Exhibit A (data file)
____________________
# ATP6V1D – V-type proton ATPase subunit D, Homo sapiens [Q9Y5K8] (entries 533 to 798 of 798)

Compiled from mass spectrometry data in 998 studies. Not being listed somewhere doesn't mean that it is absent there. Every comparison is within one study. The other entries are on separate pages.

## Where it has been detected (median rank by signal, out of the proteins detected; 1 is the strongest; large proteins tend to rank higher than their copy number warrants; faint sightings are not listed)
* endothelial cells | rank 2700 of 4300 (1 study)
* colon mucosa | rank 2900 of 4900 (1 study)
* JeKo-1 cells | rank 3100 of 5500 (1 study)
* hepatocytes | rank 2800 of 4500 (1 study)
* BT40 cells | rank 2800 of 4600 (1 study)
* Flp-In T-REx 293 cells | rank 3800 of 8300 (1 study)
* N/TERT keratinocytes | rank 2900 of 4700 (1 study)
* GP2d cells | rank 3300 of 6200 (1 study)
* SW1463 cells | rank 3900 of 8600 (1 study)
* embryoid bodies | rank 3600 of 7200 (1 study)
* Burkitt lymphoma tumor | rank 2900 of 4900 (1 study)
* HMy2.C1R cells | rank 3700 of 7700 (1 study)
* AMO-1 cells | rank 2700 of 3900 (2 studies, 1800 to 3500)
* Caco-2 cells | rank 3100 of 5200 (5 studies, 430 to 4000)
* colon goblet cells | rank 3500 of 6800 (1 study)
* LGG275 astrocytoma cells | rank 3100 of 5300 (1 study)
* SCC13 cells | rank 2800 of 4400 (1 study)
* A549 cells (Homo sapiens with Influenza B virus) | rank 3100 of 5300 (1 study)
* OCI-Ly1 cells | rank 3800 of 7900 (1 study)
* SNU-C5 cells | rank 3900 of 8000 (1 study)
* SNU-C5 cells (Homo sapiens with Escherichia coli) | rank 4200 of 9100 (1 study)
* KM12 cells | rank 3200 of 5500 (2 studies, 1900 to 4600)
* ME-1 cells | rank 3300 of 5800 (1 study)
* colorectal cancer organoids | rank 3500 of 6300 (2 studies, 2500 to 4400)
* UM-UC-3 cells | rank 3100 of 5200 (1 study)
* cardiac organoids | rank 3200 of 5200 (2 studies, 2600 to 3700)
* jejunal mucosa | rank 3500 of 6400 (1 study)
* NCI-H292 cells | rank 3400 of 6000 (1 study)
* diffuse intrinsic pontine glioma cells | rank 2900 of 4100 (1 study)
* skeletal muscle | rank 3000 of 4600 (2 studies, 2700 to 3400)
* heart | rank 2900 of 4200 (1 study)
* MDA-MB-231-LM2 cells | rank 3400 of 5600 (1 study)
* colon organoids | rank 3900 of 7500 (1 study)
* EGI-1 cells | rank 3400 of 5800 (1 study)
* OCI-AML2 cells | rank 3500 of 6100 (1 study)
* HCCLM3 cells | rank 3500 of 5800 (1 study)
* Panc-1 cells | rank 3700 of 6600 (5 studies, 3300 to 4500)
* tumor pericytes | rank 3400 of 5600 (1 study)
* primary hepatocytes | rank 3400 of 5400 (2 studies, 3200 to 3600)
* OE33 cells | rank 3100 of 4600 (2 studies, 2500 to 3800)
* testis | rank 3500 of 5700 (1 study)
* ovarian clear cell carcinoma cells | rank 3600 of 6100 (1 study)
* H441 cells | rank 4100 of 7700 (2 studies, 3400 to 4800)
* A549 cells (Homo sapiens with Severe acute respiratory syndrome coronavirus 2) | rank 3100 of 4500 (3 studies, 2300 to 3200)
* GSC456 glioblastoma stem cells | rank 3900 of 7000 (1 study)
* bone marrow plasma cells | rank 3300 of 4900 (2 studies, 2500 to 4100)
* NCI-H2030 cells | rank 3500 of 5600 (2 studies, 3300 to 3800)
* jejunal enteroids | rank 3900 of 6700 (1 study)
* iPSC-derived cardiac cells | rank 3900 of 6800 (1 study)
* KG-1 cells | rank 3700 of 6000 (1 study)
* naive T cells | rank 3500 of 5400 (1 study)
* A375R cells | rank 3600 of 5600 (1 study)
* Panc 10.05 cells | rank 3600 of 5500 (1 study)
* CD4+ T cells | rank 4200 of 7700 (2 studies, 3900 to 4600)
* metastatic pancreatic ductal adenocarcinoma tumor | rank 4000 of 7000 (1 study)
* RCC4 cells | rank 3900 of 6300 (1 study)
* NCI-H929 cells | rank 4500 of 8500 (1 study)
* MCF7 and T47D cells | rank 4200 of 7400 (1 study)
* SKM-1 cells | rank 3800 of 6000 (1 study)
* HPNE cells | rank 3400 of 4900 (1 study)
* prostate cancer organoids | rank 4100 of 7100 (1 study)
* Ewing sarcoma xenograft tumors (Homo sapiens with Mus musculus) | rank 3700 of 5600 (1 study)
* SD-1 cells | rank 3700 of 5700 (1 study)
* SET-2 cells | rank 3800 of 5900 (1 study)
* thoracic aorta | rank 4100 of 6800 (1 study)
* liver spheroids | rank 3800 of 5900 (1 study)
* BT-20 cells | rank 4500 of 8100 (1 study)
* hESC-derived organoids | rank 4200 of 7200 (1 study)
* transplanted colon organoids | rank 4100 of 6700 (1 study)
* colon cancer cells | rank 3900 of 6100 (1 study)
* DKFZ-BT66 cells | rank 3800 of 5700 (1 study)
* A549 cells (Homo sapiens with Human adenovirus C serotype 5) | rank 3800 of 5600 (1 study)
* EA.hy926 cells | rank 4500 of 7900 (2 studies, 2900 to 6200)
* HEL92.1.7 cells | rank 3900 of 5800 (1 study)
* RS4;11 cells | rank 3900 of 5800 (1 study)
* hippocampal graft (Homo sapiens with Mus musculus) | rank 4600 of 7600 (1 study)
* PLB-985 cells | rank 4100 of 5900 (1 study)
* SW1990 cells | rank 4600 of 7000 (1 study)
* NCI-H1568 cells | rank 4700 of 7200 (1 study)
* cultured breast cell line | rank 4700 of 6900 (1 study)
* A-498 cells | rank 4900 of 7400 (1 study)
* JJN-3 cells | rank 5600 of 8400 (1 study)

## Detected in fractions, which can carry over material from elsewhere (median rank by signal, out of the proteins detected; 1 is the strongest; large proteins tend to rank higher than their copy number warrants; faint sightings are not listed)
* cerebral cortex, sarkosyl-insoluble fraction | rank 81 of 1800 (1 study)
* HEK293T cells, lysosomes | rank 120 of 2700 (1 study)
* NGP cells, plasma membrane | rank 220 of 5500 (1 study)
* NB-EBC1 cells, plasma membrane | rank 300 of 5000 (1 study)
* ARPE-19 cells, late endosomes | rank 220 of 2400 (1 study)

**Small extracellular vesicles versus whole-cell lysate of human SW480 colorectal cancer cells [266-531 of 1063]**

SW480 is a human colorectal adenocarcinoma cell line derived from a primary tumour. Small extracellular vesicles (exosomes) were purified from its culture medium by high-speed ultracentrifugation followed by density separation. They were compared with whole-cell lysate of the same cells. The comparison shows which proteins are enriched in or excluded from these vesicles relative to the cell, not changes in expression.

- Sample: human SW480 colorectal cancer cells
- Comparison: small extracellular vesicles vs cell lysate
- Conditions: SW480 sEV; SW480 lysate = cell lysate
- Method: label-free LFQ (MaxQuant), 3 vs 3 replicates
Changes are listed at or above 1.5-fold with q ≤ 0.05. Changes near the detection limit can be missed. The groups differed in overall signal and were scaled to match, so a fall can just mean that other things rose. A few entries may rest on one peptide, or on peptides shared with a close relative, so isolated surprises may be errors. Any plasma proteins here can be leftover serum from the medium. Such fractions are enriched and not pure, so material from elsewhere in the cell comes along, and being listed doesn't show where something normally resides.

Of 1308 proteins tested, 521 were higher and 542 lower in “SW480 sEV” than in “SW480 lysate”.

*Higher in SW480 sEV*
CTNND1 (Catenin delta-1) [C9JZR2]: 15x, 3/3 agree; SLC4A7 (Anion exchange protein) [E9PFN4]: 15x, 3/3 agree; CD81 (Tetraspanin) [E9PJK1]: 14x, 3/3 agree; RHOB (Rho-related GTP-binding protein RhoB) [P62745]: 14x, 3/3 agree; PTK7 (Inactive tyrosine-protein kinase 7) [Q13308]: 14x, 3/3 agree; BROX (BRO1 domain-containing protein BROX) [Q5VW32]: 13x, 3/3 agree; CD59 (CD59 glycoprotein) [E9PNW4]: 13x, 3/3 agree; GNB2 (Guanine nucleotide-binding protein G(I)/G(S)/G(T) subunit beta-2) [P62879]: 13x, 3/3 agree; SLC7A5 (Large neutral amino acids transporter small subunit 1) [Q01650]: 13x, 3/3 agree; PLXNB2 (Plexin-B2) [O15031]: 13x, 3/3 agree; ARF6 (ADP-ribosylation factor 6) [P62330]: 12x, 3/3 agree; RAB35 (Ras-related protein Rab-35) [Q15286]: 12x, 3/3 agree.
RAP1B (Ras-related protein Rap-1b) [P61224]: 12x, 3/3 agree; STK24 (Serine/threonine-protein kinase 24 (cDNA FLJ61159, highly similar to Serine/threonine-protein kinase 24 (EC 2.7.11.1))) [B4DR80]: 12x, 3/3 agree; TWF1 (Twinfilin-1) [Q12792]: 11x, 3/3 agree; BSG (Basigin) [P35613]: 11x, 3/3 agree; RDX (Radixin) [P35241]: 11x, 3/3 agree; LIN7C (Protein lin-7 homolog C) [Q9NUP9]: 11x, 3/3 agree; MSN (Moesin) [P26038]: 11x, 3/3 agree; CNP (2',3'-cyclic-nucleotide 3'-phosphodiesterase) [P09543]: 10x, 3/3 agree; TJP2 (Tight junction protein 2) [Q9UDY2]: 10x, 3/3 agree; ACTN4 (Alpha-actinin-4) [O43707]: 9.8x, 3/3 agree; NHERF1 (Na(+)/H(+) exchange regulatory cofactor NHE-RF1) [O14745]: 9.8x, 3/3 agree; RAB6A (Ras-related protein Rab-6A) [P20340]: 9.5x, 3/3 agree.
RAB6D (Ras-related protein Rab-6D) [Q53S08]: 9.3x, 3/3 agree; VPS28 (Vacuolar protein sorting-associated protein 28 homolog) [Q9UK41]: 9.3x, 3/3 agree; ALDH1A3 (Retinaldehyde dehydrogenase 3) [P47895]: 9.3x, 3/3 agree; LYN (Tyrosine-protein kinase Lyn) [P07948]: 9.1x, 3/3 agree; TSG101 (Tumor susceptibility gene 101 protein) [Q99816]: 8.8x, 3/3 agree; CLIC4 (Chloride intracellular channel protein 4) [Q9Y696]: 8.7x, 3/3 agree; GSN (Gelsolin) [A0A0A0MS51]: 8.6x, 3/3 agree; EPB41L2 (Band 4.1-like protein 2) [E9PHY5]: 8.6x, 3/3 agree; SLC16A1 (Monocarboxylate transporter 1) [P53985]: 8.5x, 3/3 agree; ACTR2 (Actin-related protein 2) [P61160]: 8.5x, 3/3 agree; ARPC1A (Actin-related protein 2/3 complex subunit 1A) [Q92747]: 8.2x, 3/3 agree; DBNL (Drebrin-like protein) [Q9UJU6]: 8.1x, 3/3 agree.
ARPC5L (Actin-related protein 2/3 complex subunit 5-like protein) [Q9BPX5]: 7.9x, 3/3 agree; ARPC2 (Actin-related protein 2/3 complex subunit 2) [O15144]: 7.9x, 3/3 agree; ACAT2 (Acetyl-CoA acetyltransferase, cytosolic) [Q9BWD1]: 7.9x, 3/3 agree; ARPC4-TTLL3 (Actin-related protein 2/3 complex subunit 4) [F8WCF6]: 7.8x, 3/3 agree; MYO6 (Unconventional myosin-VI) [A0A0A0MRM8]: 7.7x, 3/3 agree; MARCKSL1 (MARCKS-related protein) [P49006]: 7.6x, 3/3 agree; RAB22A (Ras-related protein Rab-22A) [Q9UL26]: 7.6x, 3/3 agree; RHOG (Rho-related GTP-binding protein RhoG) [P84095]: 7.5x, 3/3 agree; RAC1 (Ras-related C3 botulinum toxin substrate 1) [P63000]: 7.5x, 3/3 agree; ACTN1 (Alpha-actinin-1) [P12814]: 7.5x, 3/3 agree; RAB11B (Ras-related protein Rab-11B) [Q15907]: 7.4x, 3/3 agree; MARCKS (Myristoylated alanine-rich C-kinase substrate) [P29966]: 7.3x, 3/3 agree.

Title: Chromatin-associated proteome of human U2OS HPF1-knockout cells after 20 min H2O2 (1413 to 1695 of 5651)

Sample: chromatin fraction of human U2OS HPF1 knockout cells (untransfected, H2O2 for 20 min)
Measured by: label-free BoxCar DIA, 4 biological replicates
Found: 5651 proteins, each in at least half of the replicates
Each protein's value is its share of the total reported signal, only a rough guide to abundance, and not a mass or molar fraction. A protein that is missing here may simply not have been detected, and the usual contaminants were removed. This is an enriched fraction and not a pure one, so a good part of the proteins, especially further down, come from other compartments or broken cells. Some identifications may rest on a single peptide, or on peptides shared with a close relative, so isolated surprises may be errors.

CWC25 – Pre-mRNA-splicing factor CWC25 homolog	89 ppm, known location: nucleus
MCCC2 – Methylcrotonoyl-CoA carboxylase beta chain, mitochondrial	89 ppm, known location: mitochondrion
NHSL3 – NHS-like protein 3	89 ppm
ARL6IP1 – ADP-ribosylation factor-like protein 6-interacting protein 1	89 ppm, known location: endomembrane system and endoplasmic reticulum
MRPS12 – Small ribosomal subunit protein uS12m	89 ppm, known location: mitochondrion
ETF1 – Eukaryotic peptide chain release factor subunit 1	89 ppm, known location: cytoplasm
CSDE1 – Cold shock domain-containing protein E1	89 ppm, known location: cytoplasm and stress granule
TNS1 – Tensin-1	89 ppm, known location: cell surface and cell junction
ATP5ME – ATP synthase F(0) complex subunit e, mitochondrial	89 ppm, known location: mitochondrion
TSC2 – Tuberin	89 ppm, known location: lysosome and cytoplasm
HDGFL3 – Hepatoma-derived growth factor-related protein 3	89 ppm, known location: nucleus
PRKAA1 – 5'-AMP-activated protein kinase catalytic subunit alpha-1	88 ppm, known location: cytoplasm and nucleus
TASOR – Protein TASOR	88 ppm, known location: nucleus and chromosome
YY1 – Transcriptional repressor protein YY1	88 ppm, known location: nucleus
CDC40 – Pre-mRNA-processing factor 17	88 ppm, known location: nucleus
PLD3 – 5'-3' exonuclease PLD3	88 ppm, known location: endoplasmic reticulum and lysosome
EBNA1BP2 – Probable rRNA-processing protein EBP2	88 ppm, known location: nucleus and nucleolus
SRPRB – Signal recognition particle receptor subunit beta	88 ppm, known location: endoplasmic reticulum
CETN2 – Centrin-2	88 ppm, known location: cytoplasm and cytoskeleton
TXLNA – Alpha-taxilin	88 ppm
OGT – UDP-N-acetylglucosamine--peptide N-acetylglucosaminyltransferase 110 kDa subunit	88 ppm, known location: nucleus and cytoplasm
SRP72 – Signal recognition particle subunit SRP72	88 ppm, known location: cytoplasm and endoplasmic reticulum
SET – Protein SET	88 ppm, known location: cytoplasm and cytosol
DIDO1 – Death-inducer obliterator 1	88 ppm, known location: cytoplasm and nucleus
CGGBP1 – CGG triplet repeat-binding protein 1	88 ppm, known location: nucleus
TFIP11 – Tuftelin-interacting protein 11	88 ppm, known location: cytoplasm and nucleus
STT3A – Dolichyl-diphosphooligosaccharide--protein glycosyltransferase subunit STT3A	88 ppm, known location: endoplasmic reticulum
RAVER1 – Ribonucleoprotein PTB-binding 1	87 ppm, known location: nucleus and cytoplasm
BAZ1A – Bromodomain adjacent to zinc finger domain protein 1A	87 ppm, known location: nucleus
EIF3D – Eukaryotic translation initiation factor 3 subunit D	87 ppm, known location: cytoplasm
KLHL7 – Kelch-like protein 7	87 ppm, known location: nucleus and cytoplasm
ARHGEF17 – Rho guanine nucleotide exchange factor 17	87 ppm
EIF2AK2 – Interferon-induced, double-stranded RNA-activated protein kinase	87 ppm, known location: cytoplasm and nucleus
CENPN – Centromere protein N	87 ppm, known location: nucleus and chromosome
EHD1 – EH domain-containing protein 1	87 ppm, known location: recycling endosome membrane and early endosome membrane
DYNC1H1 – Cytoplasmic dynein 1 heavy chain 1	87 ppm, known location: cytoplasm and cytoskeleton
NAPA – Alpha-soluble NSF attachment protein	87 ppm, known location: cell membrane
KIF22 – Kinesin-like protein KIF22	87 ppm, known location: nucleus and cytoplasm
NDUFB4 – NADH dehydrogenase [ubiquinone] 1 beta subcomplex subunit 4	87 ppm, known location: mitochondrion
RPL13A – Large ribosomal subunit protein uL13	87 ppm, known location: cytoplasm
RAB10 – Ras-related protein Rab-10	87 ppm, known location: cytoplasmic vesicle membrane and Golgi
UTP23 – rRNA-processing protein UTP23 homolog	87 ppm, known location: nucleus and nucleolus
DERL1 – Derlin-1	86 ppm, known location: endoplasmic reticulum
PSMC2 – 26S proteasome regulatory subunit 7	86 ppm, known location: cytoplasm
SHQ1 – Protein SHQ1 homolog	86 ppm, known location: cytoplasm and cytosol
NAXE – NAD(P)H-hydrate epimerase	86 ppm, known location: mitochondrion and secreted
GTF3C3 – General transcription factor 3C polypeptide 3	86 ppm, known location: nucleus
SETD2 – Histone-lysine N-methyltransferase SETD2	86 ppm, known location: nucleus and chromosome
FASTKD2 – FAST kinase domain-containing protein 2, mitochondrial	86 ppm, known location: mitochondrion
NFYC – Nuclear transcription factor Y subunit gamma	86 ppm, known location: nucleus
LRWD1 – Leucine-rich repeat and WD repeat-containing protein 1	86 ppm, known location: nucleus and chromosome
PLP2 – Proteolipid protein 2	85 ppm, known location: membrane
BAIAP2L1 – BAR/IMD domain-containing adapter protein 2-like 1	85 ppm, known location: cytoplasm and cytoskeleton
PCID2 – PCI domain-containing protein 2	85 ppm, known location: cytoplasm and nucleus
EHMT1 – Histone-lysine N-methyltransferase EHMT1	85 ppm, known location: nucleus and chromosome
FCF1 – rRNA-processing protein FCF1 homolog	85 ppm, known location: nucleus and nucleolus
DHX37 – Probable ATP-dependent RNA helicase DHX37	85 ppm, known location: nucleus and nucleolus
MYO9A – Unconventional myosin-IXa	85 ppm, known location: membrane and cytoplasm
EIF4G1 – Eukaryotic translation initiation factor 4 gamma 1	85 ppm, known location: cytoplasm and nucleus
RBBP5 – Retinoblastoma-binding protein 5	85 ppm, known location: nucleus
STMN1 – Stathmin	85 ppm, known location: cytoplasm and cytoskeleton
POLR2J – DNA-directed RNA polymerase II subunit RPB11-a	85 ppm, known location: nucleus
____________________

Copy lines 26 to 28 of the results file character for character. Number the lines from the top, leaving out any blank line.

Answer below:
* ME-1 cells | rank 3300 of 5800 (1 study)
* colorectal cancer organoids | rank 3500 of 6300 (2 studies, 2500 to 4400)
* UM-UC-3 cells | rank 3100 of 5200 (1 study)